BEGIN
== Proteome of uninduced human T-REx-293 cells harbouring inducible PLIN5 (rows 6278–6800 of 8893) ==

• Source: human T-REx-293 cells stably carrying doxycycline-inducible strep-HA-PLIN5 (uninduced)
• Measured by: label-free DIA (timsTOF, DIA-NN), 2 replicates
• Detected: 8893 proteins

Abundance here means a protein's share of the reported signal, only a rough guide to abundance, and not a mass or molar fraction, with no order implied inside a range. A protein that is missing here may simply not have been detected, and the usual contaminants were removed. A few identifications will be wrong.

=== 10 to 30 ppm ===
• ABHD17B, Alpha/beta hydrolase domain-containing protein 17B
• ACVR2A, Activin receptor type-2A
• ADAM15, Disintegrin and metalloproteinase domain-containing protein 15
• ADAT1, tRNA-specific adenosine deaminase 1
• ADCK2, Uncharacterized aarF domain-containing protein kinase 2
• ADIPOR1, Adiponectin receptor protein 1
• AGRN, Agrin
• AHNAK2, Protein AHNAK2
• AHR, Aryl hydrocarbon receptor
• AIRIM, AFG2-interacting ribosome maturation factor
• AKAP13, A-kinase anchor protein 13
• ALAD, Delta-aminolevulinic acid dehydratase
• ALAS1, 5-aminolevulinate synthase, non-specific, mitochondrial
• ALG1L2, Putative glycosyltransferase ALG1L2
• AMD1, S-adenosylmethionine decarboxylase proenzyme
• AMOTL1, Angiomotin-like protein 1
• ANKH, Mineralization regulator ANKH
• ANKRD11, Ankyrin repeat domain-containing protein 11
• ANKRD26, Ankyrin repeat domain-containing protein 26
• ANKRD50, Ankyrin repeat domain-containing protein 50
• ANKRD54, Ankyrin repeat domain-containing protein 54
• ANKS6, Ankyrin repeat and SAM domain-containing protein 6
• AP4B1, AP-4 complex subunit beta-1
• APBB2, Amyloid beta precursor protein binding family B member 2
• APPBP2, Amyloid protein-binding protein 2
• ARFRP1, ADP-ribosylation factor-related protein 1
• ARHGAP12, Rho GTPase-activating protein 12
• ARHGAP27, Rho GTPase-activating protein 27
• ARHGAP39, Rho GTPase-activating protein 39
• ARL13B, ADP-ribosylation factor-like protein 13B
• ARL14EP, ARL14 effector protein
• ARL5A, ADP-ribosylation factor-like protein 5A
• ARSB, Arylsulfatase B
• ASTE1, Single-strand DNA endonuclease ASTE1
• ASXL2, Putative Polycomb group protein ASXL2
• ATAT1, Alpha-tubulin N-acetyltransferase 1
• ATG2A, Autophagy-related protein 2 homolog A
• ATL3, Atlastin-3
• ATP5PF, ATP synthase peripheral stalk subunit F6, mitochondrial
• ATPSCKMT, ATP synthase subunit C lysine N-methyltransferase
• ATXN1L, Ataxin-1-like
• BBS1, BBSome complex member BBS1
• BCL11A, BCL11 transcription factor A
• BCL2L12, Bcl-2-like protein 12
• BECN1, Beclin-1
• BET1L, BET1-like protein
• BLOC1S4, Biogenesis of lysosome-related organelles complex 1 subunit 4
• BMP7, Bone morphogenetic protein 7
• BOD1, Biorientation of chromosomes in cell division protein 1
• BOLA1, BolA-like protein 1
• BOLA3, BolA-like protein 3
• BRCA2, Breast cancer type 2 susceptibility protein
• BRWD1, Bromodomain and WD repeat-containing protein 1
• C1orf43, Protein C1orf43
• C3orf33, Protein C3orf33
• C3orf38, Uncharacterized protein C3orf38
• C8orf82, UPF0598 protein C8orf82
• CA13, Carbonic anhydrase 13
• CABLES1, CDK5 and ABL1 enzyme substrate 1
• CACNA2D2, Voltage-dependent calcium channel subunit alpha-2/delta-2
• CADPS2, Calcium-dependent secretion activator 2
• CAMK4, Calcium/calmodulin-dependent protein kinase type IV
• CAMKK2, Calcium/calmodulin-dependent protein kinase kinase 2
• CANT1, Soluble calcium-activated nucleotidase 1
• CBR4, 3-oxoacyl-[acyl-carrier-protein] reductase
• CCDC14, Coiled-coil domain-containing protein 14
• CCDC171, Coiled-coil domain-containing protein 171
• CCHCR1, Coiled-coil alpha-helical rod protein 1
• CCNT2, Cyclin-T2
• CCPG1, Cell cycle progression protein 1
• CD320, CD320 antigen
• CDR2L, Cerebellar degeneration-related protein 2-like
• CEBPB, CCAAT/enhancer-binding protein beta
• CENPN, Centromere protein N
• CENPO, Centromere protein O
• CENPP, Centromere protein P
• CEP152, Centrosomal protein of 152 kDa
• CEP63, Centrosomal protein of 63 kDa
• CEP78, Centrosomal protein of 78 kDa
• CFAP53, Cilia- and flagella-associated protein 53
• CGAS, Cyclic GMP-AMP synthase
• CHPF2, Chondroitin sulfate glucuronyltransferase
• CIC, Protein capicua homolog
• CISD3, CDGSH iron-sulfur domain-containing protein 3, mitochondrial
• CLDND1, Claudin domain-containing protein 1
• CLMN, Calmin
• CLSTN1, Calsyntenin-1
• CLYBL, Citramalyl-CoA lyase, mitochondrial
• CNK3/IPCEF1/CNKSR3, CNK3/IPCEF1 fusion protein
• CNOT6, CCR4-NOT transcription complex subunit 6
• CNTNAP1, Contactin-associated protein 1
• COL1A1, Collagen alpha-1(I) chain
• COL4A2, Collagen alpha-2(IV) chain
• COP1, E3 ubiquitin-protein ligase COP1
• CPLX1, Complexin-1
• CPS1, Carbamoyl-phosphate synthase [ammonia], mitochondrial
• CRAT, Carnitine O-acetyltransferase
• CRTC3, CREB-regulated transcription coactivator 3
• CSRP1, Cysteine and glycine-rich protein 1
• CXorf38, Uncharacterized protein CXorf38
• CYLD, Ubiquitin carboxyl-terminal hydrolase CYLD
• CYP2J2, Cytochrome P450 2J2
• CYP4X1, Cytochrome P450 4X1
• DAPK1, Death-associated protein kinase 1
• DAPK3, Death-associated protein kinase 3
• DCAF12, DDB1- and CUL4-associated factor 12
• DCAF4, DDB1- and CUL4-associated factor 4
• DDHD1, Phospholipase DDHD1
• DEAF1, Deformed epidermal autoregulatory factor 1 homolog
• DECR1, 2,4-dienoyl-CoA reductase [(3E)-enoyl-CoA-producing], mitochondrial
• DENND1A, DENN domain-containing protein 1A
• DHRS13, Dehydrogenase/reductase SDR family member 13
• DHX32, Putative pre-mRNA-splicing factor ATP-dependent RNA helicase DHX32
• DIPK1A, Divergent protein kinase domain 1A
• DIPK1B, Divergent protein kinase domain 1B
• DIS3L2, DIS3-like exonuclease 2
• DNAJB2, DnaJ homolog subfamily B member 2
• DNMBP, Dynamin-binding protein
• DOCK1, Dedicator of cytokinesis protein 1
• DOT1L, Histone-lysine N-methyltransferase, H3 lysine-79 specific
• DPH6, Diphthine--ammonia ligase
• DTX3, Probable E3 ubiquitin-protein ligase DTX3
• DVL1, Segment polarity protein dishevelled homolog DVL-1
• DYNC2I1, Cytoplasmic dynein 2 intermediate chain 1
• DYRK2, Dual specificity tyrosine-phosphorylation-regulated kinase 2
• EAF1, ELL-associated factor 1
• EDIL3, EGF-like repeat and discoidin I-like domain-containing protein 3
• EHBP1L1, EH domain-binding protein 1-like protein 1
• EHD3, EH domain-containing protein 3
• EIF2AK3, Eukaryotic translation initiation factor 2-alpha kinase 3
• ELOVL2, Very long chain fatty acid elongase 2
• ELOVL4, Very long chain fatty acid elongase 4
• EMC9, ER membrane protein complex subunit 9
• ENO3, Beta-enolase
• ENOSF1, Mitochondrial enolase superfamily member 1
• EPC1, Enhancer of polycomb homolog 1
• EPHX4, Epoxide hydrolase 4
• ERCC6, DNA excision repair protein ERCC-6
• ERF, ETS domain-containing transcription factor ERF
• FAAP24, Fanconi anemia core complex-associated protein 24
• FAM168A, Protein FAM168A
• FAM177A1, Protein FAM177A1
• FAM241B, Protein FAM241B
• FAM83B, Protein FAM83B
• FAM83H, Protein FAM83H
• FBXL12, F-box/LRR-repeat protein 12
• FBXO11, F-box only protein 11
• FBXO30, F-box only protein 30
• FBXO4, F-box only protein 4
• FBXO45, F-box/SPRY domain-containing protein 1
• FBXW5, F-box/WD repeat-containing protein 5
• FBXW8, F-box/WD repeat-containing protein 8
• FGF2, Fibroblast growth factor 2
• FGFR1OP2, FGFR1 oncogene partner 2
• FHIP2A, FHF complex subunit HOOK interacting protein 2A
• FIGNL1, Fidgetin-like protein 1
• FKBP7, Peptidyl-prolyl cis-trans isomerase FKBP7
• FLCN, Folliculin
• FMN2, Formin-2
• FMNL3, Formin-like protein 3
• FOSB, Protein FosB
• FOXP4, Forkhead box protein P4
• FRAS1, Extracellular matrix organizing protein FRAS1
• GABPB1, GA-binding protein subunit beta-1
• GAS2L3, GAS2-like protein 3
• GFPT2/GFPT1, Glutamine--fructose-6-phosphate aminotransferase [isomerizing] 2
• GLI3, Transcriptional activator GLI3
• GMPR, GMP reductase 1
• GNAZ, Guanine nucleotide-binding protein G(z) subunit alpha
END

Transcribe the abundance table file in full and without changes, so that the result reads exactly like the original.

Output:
== Proteome of uninduced human T-REx-293 cells harbouring inducible PLIN5 (rows 6278–6800 of 8893) ==

• Source: human T-REx-293 cells stably carrying doxycycline-inducible strep-HA-PLIN5 (uninduced)
• Measured by: label-free DIA (timsTOF, DIA-NN), 2 replicates
• Detected: 8893 proteins

Abundance here means a protein's share of the reported signal, only a rough guide to abundance, and not a mass or molar fraction, with no order implied inside a range. A protein that is missing here may simply not have been detected, and the usual contaminants were removed. A few identifications will be wrong.

=== 10 to 30 ppm ===
• ABHD17B, Alpha/beta hydrolase domain-containing protein 17B
• ACVR2A, Activin receptor type-2A
• ADAM15, Disintegrin and metalloproteinase domain-containing protein 15
• ADAT1, tRNA-specific adenosine deaminase 1
• ADCK2, Uncharacterized aarF domain-containing protein kinase 2
• ADIPOR1, Adiponectin receptor protein 1
• AGRN, Agrin
• AHNAK2, Protein AHNAK2
• AHR, Aryl hydrocarbon receptor
• AIRIM, AFG2-interacting ribosome maturation factor
• AKAP13, A-kinase anchor protein 13
• ALAD, Delta-aminolevulinic acid dehydratase
• ALAS1, 5-aminolevulinate synthase, non-specific, mitochondrial
• ALG1L2, Putative glycosyltransferase ALG1L2
• AMD1, S-adenosylmethionine decarboxylase proenzyme
• AMOTL1, Angiomotin-like protein 1
• ANKH, Mineralization regulator ANKH
• ANKRD11, Ankyrin repeat domain-containing protein 11
• ANKRD26, Ankyrin repeat domain-containing protein 26
• ANKRD50, Ankyrin repeat domain-containing protein 50
• ANKRD54, Ankyrin repeat domain-containing protein 54
• ANKS6, Ankyrin repeat and SAM domain-containing protein 6
• AP4B1, AP-4 complex subunit beta-1
• APBB2, Amyloid beta precursor protein binding family B member 2
• APPBP2, Amyloid protein-binding protein 2
• ARFRP1, ADP-ribosylation factor-related protein 1
• ARHGAP12, Rho GTPase-activating protein 12
• ARHGAP27, Rho GTPase-activating protein 27
• ARHGAP39, Rho GTPase-activating protein 39
• ARL13B, ADP-ribosylation factor-like protein 13B
• ARL14EP, ARL14 effector protein
• ARL5A, ADP-ribosylation factor-like protein 5A
• ARSB, Arylsulfatase B
• ASTE1, Single-strand DNA endonuclease ASTE1
• ASXL2, Putative Polycomb group protein ASXL2
• ATAT1, Alpha-tubulin N-acetyltransferase 1
• ATG2A, Autophagy-related protein 2 homolog A
• ATL3, Atlastin-3
• ATP5PF, ATP synthase peripheral stalk subunit F6, mitochondrial
• ATPSCKMT, ATP synthase subunit C lysine N-methyltransferase
• ATXN1L, Ataxin-1-like
• BBS1, BBSome complex member BBS1
• BCL11A, BCL11 transcription factor A
• BCL2L12, Bcl-2-like protein 12
• BECN1, Beclin-1
• BET1L, BET1-like protein
• BLOC1S4, Biogenesis of lysosome-related organelles complex 1 subunit 4
• BMP7, Bone morphogenetic protein 7
• BOD1, Biorientation of chromosomes in cell division protein 1
• BOLA1, BolA-like protein 1
• BOLA3, BolA-like protein 3
• BRCA2, Breast cancer type 2 susceptibility protein
• BRWD1, Bromodomain and WD repeat-containing protein 1
• C1orf43, Protein C1orf43
• C3orf33, Protein C3orf33
• C3orf38, Uncharacterized protein C3orf38
• C8orf82, UPF0598 protein C8orf82
• CA13, Carbonic anhydrase 13
• CABLES1, CDK5 and ABL1 enzyme substrate 1
• CACNA2D2, Voltage-dependent calcium channel subunit alpha-2/delta-2
• CADPS2, Calcium-dependent secretion activator 2
• CAMK4, Calcium/calmodulin-dependent protein kinase type IV
• CAMKK2, Calcium/calmodulin-dependent protein kinase kinase 2
• CANT1, Soluble calcium-activated nucleotidase 1
• CBR4, 3-oxoacyl-[acyl-carrier-protein] reductase
• CCDC14, Coiled-coil domain-containing protein 14
• CCDC171, Coiled-coil domain-containing protein 171
• CCHCR1, Coiled-coil alpha-helical rod protein 1
• CCNT2, Cyclin-T2
• CCPG1, Cell cycle progression protein 1
• CD320, CD320 antigen
• CDR2L, Cerebellar degeneration-related protein 2-like
• CEBPB, CCAAT/enhancer-binding protein beta
• CENPN, Centromere protein N
• CENPO, Centromere protein O
• CENPP, Centromere protein P
• CEP152, Centrosomal protein of 152 kDa
• CEP63, Centrosomal protein of 63 kDa
• CEP78, Centrosomal protein of 78 kDa
• CFAP53, Cilia- and flagella-associated protein 53
• CGAS, Cyclic GMP-AMP synthase
• CHPF2, Chondroitin sulfate glucuronyltransferase
• CIC, Protein capicua homolog
• CISD3, CDGSH iron-sulfur domain-containing protein 3, mitochondrial
• CLDND1, Claudin domain-containing protein 1
• CLMN, Calmin
• CLSTN1, Calsyntenin-1
• CLYBL, Citramalyl-CoA lyase, mitochondrial
• CNK3/IPCEF1/CNKSR3, CNK3/IPCEF1 fusion protein
• CNOT6, CCR4-NOT transcription complex subunit 6
• CNTNAP1, Contactin-associated protein 1
• COL1A1, Collagen alpha-1(I) chain
• COL4A2, Collagen alpha-2(IV) chain
• COP1, E3 ubiquitin-protein ligase COP1
• CPLX1, Complexin-1
• CPS1, Carbamoyl-phosphate synthase [ammonia], mitochondrial
• CRAT, Carnitine O-acetyltransferase
• CRTC3, CREB-regulated transcription coactivator 3
• CSRP1, Cysteine and glycine-rich protein 1
• CXorf38, Uncharacterized protein CXorf38
• CYLD, Ubiquitin carboxyl-terminal hydrolase CYLD
• CYP2J2, Cytochrome P450 2J2
• CYP4X1, Cytochrome P450 4X1
• DAPK1, Death-associated protein kinase 1
• DAPK3, Death-associated protein kinase 3
• DCAF12, DDB1- and CUL4-associated factor 12
• DCAF4, DDB1- and CUL4-associated factor 4
• DDHD1, Phospholipase DDHD1
• DEAF1, Deformed epidermal autoregulatory factor 1 homolog
• DECR1, 2,4-dienoyl-CoA reductase [(3E)-enoyl-CoA-producing], mitochondrial
• DENND1A, DENN domain-containing protein 1A
• DHRS13, Dehydrogenase/reductase SDR family member 13
• DHX32, Putative pre-mRNA-splicing factor ATP-dependent RNA helicase DHX32
• DIPK1A, Divergent protein kinase domain 1A
• DIPK1B, Divergent protein kinase domain 1B
• DIS3L2, DIS3-like exonuclease 2
• DNAJB2, DnaJ homolog subfamily B member 2
• DNMBP, Dynamin-binding protein
• DOCK1, Dedicator of cytokinesis protein 1
• DOT1L, Histone-lysine N-methyltransferase, H3 lysine-79 specific
• DPH6, Diphthine--ammonia ligase
• DTX3, Probable E3 ubiquitin-protein ligase DTX3
• DVL1, Segment polarity protein dishevelled homolog DVL-1
• DYNC2I1, Cytoplasmic dynein 2 intermediate chain 1
• DYRK2, Dual specificity tyrosine-phosphorylation-regulated kinase 2
• EAF1, ELL-associated factor 1
• EDIL3, EGF-like repeat and discoidin I-like domain-containing protein 3
• EHBP1L1, EH domain-binding protein 1-like protein 1
• EHD3, EH domain-containing protein 3
• EIF2AK3, Eukaryotic translation initiation factor 2-alpha kinase 3
• ELOVL2, Very long chain fatty acid elongase 2
• ELOVL4, Very long chain fatty acid elongase 4
• EMC9, ER membrane protein complex subunit 9
• ENO3, Beta-enolase
• ENOSF1, Mitochondrial enolase superfamily member 1
• EPC1, Enhancer of polycomb homolog 1
• EPHX4, Epoxide hydrolase 4
• ERCC6, DNA excision repair protein ERCC-6
• ERF, ETS domain-containing transcription factor ERF
• FAAP24, Fanconi anemia core complex-associated protein 24
• FAM168A, Protein FAM168A
• FAM177A1, Protein FAM177A1
• FAM241B, Protein FAM241B
• FAM83B, Protein FAM83B
• FAM83H, Protein FAM83H
• FBXL12, F-box/LRR-repeat protein 12
• FBXO11, F-box only protein 11
• FBXO30, F-box only protein 30
• FBXO4, F-box only protein 4
• FBXO45, F-box/SPRY domain-containing protein 1
• FBXW5, F-box/WD repeat-containing protein 5
• FBXW8, F-box/WD repeat-containing protein 8
• FGF2, Fibroblast growth factor 2
• FGFR1OP2, FGFR1 oncogene partner 2
• FHIP2A, FHF complex subunit HOOK interacting protein 2A
• FIGNL1, Fidgetin-like protein 1
• FKBP7, Peptidyl-prolyl cis-trans isomerase FKBP7
• FLCN, Folliculin
• FMN2, Formin-2
• FMNL3, Formin-like protein 3
• FOSB, Protein FosB
• FOXP4, Forkhead box protein P4
• FRAS1, Extracellular matrix organizing protein FRAS1
• GABPB1, GA-binding protein subunit beta-1
• GAS2L3, GAS2-like protein 3
• GFPT2/GFPT1, Glutamine--fructose-6-phosphate aminotransferase [isomerizing] 2
• GLI3, Transcriptional activator GLI3
• GMPR, GMP reductase 1
• GNAZ, Guanine nucleotide-binding protein G(z) subunit alpha